Oct 26, 2018

Uber reaches settlement with FTC over data security breaches

Photo: Smith Collection/Gado/Getty Images.

The Federal Trade Commission approved a settlement Friday with Uber Technologies over allegations that Uber deceived consumers about its privacy and data security practices.

Why it matters: The settlement is the latest consequence for Uber's free-wheeling behavior under then-CEO Travis Kalanick. Under the two data breaches, Uber did not disclose the second to consumers or the FTC for more than a year.

The details: The FTC alleged Uber failed to monitor employee access to consumers’ personal information on an ongoing basis and to reasonably secure sensitive consumer data it stored in the cloud.

  • If Uber fails to notify the FTC in the future, the ride-sharing company could face civil penalties involving unauthorized access to driver and rider information.
  • Uber cannot mislead how it monitors internal access to consumers’ personal information.
  • Uber must also start a "privacy program" and have independent assessors monitor Uber's compliance to the FTC for 20 years.

What they're saying:

"The threat of civil penalties would provide a greater incentive to firms to follow through on the promises they make to consumers and to make appropriate investments to implement reasonable data security safeguards."
— FTC Commissioner Rebecca Kelly Slaughter
"Given the serious misconduct uncovered in this investigation, I support this action. But, I believe the Commission should have given greater weight to several of the suggestions made in the comments."
— FTC Commissioner Rohit Chopra

Background: Instead of immediately disclosing the incident to customers and relevant government agencies, Uber paid the hackers responsible $100,000 to delete the data and keep the incident quiet. Ex-Uber CEO Travis Kalanick learned of the incident one month after it happened. Uber's new CEO Dara Khosrowshahi parted ways with the companies chief security officer Joe Sullivan once he took the helm of the company.

Flashback: Last month, Uber agreed to pay $148 million in a California-led settlement related to the breach.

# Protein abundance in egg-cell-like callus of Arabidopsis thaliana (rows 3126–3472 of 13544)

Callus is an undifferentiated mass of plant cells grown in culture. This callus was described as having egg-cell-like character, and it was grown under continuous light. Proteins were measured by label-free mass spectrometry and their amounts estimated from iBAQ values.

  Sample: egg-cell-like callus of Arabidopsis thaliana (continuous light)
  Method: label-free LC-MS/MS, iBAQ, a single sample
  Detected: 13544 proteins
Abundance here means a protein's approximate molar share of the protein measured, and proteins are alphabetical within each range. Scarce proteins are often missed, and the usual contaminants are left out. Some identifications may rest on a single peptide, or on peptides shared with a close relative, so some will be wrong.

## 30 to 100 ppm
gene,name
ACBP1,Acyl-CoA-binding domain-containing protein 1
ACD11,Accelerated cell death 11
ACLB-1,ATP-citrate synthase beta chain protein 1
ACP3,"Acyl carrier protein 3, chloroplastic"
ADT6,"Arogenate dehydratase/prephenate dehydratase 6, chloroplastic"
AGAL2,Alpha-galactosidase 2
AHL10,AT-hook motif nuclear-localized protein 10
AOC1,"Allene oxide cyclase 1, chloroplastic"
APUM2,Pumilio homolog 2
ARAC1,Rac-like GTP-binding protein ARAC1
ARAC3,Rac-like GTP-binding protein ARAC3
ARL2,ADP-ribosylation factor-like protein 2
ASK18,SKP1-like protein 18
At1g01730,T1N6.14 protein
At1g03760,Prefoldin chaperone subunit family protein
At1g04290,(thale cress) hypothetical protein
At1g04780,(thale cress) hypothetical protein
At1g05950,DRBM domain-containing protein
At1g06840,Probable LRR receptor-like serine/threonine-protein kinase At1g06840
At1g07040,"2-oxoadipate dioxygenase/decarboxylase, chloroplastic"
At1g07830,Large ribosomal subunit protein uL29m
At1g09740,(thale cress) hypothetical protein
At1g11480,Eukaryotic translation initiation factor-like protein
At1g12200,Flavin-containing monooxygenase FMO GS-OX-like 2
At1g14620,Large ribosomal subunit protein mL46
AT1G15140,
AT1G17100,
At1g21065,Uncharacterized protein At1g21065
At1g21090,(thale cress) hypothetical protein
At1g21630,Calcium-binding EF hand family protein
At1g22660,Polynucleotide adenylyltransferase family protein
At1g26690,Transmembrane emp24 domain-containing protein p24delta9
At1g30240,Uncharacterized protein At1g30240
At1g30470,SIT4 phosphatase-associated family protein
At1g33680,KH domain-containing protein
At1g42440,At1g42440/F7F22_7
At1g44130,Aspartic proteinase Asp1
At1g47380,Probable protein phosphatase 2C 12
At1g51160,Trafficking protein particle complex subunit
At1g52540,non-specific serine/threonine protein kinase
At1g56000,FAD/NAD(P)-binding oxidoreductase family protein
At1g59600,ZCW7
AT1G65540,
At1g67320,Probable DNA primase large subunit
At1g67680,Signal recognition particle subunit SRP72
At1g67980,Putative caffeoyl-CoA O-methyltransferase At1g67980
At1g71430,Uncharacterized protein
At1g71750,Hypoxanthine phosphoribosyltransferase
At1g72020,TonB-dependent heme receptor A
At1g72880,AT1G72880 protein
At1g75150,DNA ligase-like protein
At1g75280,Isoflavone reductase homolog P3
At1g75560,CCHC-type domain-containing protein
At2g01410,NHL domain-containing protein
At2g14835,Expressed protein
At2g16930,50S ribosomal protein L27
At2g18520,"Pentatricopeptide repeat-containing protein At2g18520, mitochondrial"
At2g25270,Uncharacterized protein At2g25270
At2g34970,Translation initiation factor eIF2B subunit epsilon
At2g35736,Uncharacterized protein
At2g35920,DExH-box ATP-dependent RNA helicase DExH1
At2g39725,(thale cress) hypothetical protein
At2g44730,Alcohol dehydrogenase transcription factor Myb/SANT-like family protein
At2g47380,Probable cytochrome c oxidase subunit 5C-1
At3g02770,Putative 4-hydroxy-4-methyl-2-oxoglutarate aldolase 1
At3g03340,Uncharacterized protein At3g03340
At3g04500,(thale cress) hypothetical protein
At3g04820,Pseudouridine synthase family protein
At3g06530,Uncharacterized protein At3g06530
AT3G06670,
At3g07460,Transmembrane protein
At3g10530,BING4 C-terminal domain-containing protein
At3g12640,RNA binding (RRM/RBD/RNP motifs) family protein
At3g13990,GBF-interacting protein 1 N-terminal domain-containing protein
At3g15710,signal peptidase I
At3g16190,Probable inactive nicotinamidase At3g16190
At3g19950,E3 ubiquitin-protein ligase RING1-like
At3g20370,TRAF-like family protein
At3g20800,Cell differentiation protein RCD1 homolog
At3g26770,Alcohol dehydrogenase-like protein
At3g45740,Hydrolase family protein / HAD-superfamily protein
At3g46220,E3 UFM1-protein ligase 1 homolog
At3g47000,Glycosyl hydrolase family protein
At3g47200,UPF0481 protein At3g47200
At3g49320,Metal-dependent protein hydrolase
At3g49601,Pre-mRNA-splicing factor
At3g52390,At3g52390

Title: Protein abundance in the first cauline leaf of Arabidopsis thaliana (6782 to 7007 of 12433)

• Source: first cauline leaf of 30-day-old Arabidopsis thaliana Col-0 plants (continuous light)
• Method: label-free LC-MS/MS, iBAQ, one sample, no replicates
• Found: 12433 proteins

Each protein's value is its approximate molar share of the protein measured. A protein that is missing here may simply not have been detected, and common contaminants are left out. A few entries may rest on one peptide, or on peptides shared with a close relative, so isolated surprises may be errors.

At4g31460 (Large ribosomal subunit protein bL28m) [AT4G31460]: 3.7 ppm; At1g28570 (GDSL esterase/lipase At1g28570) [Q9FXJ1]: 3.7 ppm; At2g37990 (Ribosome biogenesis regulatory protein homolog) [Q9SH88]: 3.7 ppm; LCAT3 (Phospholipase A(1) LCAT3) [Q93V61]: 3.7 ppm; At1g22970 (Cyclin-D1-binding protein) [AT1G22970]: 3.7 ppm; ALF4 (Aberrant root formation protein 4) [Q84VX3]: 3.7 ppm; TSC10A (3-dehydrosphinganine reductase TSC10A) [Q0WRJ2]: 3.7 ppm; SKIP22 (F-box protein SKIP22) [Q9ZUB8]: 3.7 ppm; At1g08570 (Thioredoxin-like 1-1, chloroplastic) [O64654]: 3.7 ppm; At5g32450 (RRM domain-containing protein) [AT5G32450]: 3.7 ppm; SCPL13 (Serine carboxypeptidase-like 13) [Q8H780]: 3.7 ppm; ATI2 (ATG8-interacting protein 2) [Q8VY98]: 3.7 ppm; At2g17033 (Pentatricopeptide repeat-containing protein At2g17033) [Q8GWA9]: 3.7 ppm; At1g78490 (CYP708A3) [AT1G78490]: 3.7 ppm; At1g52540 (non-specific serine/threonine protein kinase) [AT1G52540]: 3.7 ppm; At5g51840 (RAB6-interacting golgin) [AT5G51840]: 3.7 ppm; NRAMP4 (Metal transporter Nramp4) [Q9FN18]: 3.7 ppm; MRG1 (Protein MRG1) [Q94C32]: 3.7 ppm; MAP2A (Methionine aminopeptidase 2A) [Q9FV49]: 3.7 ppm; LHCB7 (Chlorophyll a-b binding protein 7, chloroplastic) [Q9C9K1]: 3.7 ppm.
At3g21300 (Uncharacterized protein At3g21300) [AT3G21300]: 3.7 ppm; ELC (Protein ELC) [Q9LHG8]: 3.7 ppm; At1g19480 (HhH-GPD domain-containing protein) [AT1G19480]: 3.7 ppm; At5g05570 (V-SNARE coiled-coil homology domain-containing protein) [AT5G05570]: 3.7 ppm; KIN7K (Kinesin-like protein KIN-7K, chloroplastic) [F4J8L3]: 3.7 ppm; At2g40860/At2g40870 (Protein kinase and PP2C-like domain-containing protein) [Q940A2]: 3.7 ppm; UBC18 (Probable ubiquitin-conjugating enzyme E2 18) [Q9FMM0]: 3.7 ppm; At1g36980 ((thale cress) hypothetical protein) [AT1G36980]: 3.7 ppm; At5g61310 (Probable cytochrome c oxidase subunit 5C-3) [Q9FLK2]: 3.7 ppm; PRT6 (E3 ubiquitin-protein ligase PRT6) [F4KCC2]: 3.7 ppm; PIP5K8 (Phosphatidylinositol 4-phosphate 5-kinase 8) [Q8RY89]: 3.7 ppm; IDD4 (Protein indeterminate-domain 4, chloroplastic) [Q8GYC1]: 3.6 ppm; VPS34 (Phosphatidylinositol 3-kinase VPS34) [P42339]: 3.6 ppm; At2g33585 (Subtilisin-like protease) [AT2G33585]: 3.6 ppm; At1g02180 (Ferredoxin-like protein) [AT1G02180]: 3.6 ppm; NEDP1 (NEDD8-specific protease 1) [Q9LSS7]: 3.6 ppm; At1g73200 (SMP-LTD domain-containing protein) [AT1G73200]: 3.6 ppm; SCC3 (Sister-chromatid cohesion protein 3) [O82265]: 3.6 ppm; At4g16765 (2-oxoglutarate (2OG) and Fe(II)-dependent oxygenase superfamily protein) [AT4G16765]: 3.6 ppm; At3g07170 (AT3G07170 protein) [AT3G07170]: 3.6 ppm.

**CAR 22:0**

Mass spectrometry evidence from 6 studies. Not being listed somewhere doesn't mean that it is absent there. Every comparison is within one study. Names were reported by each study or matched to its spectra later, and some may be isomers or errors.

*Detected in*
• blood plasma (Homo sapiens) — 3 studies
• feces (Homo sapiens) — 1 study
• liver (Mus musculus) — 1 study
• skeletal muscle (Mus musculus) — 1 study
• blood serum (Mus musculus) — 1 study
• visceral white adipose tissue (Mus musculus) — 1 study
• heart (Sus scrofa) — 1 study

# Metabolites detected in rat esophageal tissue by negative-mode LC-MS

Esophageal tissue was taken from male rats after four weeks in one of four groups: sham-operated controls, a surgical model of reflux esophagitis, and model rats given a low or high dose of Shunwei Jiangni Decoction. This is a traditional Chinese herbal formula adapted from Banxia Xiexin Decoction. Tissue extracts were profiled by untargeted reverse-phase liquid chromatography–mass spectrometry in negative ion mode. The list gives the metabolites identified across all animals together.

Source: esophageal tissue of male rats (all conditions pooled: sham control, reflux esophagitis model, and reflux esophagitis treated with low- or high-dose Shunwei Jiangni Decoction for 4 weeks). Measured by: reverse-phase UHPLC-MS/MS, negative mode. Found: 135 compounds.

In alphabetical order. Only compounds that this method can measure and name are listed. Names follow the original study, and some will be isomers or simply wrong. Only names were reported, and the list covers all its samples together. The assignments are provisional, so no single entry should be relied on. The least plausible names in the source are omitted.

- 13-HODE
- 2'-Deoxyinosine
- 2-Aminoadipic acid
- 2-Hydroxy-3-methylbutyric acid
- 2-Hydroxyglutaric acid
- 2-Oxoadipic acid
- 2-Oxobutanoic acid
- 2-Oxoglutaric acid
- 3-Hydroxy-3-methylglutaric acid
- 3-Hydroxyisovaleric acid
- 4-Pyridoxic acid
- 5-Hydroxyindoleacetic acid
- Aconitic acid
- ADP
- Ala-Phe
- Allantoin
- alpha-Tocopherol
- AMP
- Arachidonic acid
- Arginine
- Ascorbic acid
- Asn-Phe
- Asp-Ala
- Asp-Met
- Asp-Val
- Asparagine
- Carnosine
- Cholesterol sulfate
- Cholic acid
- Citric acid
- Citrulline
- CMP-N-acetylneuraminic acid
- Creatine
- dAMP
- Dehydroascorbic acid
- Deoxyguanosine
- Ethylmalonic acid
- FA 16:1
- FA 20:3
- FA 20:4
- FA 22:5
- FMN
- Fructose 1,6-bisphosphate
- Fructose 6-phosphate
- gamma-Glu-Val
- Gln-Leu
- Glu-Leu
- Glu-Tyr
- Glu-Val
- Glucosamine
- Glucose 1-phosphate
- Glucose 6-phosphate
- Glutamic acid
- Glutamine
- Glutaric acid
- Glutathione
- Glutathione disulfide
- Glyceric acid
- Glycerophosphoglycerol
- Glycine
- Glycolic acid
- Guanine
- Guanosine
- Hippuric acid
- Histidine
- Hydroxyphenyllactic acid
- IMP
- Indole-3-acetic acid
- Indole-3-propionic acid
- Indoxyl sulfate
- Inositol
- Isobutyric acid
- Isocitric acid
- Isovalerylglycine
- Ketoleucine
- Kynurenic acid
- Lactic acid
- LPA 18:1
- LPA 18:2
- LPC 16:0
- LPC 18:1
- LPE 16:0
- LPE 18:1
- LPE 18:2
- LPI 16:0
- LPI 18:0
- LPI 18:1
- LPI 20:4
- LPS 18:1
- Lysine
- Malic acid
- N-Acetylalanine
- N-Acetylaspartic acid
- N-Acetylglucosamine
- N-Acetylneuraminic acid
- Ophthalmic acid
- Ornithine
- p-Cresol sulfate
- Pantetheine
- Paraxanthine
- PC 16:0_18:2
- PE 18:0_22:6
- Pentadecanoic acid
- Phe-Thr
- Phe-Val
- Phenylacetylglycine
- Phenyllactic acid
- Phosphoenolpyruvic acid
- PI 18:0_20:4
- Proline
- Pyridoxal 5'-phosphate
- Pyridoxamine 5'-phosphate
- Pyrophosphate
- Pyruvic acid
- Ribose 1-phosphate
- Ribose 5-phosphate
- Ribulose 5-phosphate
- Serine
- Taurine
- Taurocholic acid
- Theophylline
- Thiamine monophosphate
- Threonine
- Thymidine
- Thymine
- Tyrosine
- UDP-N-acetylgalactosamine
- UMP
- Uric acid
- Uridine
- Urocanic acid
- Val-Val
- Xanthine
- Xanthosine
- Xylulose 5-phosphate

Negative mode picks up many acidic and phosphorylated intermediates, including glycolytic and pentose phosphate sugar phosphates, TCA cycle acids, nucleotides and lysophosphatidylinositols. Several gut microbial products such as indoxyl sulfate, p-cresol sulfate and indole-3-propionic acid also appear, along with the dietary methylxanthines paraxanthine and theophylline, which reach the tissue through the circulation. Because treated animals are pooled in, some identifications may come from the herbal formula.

Go deeper:

Go deeper

Trump's opportunity to use Bernie as an economic scapegoat

Illustration: Aïda Amer/Axios. Photos: Zach Gibson/Stringer, The Washington Post/Getty Contributor

Bernie Sanders is poised to become an economic scapegoat for both the White House and Corporate America, assuming that Sanders comes through Super Tuesday unscathed.

The big picture: If the U.S. economy remains strong, President Trump and CEOs will claim credit (as they've been doing for three years). If it turns sour, they'll blame Bernie (even though it's a largely baseless charge).

Why big banks are breaking up with some fossil fuels

Illustration: Sarah Grillo/Axios

JPMorgan Chase is the latest financial giant to unveil new climate commitments, and like its peers, it is hard to disentangle how much is motivated by pressure, conscience or making a virtue of necessity.

Why it matters: The move comes as grassroots and shareholder activists are targeting the financial sector's fossil energy finance, especially amid federal inaction on climate.

Trump acknowledges lists of disloyal government officials to oust

Photo: Mandel Ngan/AFP via Getty Images

President Trump on Monday acknowledged the existence of assembled lists of government officials that his administration plans to oust and replace with trusted pro-Trump people, which were first reported by Axios' Jonathan Swan.

What he's saying: “I don’t think it's a big problem. I don’t think it's very many people,” Trump said during a press conference in India, adding he wants “people who are good for the country, loyal to the country.”